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Field Service: Top 5 Cloud Security Myths

Field Service: Top 5 Cloud Security Myths

When it comes to field service management, there’s a solution that keeps technicians connected to the back office, stores data, cuts costs, generates detailed reports, and grows with your business: the field service management software cloud.

However, some companies feel that despite the benefits of the cloud itself, cloud security is a major drawback. In fact, security ranks as the number one hindrance to full-scale cloud adoption by large companies. Here are the most common myths surrounding cloud security:

Myth #1 - Data Will Be Less Secure

The opposite is true. Customers who store their data with cloud providers are less likely to have security threats. And if data security is threatened, it’s safer to have the data in the cloud than solely relying on a company’s internal IT department to protect it. Cloud providers have resources and employees whose sole job is to protect the data stored in the cloud from cyber security threats.

On top of that, storing data in the cloud is actually more secure, because it also helps mitigate physical losses. Your employee loses a mobile device or a laptop hard drive crashes? No problem, if your data is located in the cloud. You can still access data remotely from a different or new device. This is especially important to field service organizations that provide service in different locations and need to access data on-the-go.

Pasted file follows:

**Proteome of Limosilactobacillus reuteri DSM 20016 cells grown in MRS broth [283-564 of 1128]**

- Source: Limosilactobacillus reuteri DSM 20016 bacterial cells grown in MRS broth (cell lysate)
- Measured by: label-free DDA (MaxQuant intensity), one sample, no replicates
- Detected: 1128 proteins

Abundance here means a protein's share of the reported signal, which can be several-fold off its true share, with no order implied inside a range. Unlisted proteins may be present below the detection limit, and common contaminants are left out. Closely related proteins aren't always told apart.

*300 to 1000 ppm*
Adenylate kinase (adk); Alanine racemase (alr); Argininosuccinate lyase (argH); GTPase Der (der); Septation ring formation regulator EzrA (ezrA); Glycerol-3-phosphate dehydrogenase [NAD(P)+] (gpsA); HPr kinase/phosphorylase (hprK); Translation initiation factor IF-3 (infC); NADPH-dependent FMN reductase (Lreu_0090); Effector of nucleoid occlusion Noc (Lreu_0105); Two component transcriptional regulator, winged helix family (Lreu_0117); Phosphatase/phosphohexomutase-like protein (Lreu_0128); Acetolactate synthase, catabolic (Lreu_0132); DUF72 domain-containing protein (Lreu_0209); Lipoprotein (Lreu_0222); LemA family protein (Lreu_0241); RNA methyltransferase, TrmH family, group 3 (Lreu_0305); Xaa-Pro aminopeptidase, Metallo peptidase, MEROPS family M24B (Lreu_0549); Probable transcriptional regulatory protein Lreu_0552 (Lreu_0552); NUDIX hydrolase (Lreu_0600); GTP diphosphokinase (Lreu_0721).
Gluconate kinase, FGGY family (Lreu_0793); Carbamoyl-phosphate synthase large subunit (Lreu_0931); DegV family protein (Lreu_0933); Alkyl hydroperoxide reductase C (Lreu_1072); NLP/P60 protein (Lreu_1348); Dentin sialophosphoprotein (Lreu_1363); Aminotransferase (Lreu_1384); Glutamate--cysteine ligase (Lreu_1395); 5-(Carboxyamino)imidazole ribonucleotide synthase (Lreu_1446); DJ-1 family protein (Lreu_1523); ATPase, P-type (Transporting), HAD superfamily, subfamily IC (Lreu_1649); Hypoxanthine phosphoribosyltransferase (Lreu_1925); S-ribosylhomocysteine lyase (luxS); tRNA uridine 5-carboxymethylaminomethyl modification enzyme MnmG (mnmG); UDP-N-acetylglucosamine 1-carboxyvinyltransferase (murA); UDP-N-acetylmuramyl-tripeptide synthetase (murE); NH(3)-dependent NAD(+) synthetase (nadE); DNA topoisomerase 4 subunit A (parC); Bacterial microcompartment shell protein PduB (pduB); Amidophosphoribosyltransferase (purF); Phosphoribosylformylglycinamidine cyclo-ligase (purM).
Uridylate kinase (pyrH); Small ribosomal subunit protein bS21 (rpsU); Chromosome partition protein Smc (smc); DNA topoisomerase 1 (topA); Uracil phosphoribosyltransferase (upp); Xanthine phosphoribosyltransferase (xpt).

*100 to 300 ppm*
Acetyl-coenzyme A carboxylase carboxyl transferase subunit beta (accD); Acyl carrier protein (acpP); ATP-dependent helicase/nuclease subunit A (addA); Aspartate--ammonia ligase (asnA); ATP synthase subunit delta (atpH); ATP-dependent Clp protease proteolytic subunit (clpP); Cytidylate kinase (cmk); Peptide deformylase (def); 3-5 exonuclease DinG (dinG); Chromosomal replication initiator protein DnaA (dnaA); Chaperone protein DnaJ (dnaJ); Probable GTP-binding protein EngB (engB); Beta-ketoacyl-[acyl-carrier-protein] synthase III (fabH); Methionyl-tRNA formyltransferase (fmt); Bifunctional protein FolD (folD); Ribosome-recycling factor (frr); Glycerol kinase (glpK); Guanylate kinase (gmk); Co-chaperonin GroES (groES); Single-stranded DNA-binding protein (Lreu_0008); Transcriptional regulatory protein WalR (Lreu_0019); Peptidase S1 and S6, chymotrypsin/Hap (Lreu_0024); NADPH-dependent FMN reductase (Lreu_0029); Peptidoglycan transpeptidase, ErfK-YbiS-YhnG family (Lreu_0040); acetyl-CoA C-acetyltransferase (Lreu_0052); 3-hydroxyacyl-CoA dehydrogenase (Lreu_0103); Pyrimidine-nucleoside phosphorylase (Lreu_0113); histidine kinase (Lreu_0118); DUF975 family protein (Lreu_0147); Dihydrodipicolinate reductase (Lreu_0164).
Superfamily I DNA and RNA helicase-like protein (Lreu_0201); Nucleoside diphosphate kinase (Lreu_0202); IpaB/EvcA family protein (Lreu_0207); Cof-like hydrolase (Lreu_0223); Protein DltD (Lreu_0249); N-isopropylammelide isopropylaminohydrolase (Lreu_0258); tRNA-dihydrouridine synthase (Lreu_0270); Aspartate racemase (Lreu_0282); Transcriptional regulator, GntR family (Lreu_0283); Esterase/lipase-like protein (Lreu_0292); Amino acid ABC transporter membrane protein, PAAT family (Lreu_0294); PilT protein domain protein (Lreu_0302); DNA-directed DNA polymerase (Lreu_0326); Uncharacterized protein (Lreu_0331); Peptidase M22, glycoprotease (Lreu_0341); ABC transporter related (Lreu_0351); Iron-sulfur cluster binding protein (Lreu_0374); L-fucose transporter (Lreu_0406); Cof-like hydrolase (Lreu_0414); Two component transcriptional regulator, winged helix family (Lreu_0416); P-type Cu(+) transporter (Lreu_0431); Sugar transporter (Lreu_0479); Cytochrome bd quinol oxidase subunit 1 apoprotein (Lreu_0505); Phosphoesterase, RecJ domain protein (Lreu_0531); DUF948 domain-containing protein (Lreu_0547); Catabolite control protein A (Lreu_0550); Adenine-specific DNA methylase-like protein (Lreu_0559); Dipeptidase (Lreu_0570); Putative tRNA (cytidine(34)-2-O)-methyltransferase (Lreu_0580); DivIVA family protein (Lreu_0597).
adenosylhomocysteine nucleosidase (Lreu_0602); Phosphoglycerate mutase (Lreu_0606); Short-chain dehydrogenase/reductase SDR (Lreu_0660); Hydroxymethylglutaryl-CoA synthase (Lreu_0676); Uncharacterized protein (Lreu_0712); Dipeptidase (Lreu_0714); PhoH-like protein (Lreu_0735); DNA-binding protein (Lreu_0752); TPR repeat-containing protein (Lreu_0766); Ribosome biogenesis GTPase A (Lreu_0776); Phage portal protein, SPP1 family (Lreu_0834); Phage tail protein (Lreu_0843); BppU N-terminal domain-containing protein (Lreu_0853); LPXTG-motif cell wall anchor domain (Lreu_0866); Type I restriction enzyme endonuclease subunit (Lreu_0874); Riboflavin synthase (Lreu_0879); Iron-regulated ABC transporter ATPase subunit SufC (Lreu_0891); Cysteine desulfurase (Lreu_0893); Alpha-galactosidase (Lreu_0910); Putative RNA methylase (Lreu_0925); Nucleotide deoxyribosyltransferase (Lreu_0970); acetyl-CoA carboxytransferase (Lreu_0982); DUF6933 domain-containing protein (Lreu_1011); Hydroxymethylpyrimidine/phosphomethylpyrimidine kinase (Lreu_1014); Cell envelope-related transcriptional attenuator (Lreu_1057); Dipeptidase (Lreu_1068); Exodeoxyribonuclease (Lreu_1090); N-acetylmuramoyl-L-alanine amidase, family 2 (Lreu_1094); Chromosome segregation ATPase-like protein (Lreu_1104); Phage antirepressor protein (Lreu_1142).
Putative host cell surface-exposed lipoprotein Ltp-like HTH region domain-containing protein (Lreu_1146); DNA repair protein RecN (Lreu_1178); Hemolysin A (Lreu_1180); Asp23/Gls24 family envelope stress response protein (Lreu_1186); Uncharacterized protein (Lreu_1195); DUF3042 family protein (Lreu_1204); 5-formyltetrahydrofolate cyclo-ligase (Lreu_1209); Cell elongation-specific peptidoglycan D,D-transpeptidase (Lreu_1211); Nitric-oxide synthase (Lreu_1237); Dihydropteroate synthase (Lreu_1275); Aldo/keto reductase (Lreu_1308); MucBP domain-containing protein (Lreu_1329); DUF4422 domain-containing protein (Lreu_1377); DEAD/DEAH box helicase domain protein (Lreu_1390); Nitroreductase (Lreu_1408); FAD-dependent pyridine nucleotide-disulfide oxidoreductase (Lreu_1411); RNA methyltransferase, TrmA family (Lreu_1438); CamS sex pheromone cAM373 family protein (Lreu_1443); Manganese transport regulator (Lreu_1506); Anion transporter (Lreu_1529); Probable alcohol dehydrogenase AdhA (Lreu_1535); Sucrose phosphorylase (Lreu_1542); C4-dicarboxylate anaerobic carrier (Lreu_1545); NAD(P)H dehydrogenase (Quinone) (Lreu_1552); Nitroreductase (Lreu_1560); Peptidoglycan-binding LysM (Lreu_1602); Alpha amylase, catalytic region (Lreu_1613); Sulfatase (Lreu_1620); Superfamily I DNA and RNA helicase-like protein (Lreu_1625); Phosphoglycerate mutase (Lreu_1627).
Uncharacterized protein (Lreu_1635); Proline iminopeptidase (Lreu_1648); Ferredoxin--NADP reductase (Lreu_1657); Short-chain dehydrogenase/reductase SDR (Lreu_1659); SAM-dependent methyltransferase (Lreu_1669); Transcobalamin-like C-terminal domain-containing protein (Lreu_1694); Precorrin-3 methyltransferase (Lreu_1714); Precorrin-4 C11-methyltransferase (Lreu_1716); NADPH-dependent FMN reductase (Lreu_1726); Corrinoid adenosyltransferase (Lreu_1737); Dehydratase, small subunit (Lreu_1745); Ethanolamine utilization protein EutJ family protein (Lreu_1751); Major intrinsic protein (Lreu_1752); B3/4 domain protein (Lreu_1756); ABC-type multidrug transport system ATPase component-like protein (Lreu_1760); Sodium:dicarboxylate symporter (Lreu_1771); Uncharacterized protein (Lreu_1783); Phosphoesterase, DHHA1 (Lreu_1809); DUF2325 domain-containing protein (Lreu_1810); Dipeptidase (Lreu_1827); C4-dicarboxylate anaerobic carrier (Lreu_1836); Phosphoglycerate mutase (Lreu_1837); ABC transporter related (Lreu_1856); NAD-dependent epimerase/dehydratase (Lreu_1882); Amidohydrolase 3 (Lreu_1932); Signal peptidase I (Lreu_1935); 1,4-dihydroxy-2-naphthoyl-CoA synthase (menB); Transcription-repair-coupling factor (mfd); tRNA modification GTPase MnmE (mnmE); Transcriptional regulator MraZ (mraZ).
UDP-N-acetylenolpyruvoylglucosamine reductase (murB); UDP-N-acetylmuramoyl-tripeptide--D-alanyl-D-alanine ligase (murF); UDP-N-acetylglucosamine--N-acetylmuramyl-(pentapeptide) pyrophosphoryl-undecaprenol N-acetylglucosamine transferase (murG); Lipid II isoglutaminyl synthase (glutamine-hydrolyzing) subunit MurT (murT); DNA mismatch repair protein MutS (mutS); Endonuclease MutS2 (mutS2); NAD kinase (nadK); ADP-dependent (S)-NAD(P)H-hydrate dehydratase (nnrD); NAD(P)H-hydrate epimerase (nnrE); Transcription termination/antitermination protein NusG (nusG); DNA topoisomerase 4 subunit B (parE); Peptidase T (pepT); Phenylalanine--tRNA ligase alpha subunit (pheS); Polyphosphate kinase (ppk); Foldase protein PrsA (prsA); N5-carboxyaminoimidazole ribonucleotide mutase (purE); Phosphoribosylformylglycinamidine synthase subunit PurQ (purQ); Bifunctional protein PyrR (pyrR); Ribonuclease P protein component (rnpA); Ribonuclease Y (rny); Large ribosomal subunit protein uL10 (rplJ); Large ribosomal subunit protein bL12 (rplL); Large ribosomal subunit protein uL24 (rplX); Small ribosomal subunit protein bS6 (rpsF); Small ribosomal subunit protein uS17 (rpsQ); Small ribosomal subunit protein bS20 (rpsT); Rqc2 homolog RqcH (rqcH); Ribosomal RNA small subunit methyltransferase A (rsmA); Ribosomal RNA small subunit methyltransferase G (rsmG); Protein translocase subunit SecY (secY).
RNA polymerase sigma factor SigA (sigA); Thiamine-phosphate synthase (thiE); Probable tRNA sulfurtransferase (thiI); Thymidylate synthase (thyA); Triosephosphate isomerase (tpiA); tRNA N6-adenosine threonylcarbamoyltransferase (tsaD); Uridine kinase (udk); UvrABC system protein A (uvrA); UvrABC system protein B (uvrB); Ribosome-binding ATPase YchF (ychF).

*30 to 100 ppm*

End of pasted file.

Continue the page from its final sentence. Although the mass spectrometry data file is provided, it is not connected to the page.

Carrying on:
Myth #2 - The Cloud Won’t Meet Industry Regulatory Requirements

For many field service companies, especially in the energy sector, meeting regulatory standards is key to doing business and this is one of the field service management challenges that good software can solve. If your company already stores data within an IT environment in accordance with your industry’s regulations, the same regulations and certification can be applied to the cloud.

No matter the industry, a good cloud provider will make sure that data is stored and hosted in a way that complies with industry regulations. Providers of cloud storage solutions should provide customers with transparent information regarding the storage location of their data.

Myth #3 Cloud Security is the Cloud Vendor’s Job

If you have a home security system, and you leave without engaging the alarm and there’s been a burglary when you get back home, your home security system has not failed you. It’s up to you to diligently engage the alarm.

You can’t solely depend on a cloud vendor to keep your data safe. Ultimately, it’s cloud consumers who are responsible for making sure that the cloud vendor they choose meets the security and compliance standards that are necessary for their business. The best cloud providers makes sure customers know what security mechanisms are being utilized to protect their data within field service automation solutions.

Myth #4 – There are More External Threats to the Cloud

Some field service companies feel that uploading their data to the cloud makes them a more attractive target to external threats. This is like saying that if you bring a picnic basket filled with sweets to the park, ants will march specifically to your sweets, bypassing all other food sources along the way.

Approach potential threats to cloud storage security by setting up a strong defense against attacks. Your best defense is to work with a cloud provider that has strong security and can prevent any potential threats. Great cloud solution providers employ cloud experts who collaborate closely with customers to make sure their data protection needs are met.

Myth #5 The Cloud is Too Complex to Secure

With the rise of mobile devices that are being used for work (BYOD) in field service management, there are new security challenges for IT professionals. However, cloud-based field service software makes it possible to ensure that data is secure. Companies that have a BYOD policy in place can keep data contained within a specific application --such as a field service mobile app--that allows them to set up different clearance levels to enter the cloud.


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